Mhmm okay thanks, so if the rope had a mass, the two people would exert a force to make sure the rope didn't fall..(adsbygoogle = window.adsbygoogle || []).push({});

But now what about this (still can't solve a tension problem); a 2.00-kg textbook rests on a frictionless, horizontal surface. A cord attached to the book passes over a pulley whose diameter is 0.150m to a hanging book with mass 3.00 kg. The system is released from rest, and the books are observed to move 1.20m in 0.800s. (a) What is the tension in each part of the cord?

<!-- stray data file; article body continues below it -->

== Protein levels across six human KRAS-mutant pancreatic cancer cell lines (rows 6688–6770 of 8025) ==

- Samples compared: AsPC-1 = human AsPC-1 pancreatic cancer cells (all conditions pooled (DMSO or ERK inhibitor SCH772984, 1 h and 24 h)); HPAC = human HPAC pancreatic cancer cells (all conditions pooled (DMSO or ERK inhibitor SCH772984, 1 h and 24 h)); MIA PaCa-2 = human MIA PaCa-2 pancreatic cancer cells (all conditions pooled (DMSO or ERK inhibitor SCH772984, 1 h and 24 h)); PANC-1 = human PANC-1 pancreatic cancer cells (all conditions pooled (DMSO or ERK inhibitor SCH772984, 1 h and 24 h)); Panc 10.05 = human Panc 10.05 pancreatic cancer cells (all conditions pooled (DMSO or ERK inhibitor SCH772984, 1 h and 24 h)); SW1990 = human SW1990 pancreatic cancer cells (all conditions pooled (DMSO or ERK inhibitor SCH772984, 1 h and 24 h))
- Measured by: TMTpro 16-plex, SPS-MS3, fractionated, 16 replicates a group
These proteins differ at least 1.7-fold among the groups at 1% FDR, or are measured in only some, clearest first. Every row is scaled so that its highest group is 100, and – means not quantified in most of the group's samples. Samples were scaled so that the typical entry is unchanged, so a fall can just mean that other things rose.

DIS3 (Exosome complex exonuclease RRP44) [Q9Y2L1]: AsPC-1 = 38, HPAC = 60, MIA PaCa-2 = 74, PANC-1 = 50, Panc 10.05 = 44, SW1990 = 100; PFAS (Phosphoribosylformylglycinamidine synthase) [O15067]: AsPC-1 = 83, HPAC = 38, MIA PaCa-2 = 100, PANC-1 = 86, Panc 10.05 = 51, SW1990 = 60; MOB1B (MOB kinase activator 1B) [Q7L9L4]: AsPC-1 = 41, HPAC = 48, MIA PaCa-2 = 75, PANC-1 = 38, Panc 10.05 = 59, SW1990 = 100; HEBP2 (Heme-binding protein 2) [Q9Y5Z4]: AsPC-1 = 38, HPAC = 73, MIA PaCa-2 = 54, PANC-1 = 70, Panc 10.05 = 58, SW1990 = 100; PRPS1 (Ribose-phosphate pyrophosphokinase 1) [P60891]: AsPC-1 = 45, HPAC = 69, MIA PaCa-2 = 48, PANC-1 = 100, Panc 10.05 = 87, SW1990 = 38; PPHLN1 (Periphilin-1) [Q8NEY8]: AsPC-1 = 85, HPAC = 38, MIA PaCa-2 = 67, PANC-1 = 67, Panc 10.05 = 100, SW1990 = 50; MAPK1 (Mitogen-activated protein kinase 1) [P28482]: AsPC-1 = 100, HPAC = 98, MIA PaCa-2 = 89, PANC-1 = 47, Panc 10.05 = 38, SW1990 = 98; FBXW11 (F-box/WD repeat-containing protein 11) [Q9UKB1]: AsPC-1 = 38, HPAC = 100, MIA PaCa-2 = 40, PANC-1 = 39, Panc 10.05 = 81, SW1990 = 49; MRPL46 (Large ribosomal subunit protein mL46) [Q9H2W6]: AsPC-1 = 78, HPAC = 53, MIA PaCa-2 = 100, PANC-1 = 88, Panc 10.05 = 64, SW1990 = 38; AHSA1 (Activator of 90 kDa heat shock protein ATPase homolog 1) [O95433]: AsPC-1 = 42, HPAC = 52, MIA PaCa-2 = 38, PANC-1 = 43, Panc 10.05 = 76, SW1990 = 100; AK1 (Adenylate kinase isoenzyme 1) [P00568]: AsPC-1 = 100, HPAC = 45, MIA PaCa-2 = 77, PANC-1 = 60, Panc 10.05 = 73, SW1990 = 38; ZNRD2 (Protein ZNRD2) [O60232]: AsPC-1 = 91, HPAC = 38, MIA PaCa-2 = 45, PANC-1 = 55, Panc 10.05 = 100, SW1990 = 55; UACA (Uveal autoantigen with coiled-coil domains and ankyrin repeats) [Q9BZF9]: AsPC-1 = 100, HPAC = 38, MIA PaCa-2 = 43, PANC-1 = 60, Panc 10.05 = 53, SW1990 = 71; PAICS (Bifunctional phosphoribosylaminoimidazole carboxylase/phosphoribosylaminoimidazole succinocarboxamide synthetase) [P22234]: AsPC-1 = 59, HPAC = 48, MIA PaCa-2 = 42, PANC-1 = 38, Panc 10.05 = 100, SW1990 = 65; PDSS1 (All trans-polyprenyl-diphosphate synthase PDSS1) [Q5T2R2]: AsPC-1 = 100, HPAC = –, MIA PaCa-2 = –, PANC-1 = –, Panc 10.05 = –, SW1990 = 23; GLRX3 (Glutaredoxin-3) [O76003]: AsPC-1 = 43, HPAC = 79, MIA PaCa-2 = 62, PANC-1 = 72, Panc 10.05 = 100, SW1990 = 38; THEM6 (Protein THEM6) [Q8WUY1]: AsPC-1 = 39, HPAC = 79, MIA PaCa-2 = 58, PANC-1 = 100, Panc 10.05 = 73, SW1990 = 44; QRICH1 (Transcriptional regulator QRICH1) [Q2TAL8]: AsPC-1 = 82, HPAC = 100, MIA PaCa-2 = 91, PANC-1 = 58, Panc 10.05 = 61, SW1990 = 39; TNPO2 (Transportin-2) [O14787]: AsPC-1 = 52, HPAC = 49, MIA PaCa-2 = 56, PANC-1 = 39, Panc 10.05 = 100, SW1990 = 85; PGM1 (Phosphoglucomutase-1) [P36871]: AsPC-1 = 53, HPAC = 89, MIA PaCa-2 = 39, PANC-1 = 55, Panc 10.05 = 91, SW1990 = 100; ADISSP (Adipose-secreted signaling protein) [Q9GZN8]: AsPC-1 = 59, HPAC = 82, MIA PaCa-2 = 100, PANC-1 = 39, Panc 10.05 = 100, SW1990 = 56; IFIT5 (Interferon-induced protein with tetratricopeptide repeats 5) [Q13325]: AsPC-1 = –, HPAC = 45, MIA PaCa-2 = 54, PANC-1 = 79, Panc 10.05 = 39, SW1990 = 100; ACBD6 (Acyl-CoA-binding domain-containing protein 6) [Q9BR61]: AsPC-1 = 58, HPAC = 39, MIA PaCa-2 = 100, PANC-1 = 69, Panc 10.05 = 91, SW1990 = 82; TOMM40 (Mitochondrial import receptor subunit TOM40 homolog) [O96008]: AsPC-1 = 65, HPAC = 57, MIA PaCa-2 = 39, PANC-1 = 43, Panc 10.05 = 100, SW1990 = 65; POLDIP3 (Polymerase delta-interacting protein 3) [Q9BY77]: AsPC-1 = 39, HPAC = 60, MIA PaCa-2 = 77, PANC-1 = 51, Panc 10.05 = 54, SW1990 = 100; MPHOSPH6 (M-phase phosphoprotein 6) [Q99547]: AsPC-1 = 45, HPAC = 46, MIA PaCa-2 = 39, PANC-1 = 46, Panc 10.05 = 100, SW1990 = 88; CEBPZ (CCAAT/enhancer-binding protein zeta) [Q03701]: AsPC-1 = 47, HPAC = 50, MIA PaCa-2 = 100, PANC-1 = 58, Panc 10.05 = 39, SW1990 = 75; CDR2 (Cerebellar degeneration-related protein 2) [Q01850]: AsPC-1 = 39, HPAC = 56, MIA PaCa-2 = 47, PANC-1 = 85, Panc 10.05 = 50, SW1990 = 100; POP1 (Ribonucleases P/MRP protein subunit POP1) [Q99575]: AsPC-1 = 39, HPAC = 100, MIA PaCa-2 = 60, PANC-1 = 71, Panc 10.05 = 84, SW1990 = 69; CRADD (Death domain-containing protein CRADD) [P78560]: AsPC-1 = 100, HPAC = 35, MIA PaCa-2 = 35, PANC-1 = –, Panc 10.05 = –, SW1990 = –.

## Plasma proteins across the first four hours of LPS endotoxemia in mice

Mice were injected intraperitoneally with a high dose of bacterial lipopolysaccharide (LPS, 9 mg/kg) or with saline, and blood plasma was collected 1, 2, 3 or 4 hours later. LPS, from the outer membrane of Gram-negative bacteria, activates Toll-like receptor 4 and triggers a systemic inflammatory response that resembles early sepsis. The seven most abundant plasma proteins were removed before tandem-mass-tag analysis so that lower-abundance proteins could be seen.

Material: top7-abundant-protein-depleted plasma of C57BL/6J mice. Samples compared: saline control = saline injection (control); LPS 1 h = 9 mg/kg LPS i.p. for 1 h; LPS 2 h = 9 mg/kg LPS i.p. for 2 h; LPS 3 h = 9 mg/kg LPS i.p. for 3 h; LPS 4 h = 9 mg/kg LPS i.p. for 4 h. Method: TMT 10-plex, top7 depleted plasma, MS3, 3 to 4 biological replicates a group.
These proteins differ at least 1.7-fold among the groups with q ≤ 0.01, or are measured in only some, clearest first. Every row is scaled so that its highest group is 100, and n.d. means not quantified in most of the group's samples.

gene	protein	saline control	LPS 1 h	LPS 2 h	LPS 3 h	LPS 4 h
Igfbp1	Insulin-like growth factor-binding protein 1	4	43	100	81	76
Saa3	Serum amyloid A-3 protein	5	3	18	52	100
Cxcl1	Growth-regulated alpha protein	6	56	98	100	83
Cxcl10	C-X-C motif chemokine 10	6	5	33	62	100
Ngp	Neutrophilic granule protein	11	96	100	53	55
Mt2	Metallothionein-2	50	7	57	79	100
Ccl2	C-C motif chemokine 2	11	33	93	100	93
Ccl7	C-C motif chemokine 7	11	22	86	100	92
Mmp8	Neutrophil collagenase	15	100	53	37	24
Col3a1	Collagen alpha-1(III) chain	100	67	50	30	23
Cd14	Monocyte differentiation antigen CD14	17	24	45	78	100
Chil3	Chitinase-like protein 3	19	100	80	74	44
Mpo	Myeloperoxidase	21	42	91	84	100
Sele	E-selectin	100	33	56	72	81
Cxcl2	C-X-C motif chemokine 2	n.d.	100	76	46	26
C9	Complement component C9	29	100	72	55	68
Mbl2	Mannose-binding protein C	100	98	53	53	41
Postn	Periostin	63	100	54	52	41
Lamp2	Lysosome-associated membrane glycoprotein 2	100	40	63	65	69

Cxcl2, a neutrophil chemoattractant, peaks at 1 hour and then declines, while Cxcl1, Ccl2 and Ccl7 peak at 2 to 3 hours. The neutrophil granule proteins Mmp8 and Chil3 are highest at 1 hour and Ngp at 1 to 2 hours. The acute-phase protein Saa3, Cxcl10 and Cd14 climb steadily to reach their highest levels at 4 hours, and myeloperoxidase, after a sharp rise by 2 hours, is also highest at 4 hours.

My attempt; before the system is released from rest, the tension equals 3.00 x 9.81 = 29.4 N. This is because the rope is in equilibrium and no forces act except at its ends, so the tension is the same at both ends and throughout the rope. (Right?)

But I don't understand what to do after the system starts moving. There is only one force acting, so the tension should be 3.00 x 2.00 x 9.81 = 58.9 N, but the answer is 7.5 N, 18.2 N.

**Physics Forums - The Fusion of Science and Community**

# Calculate tension in a rope (pulley-rope-mass system)

Have something to add?

- Similar discussions for: Calculate tension in a rope (pulley-rope-mass system)

Loading...

**Physics Forums - The Fusion of Science and Community**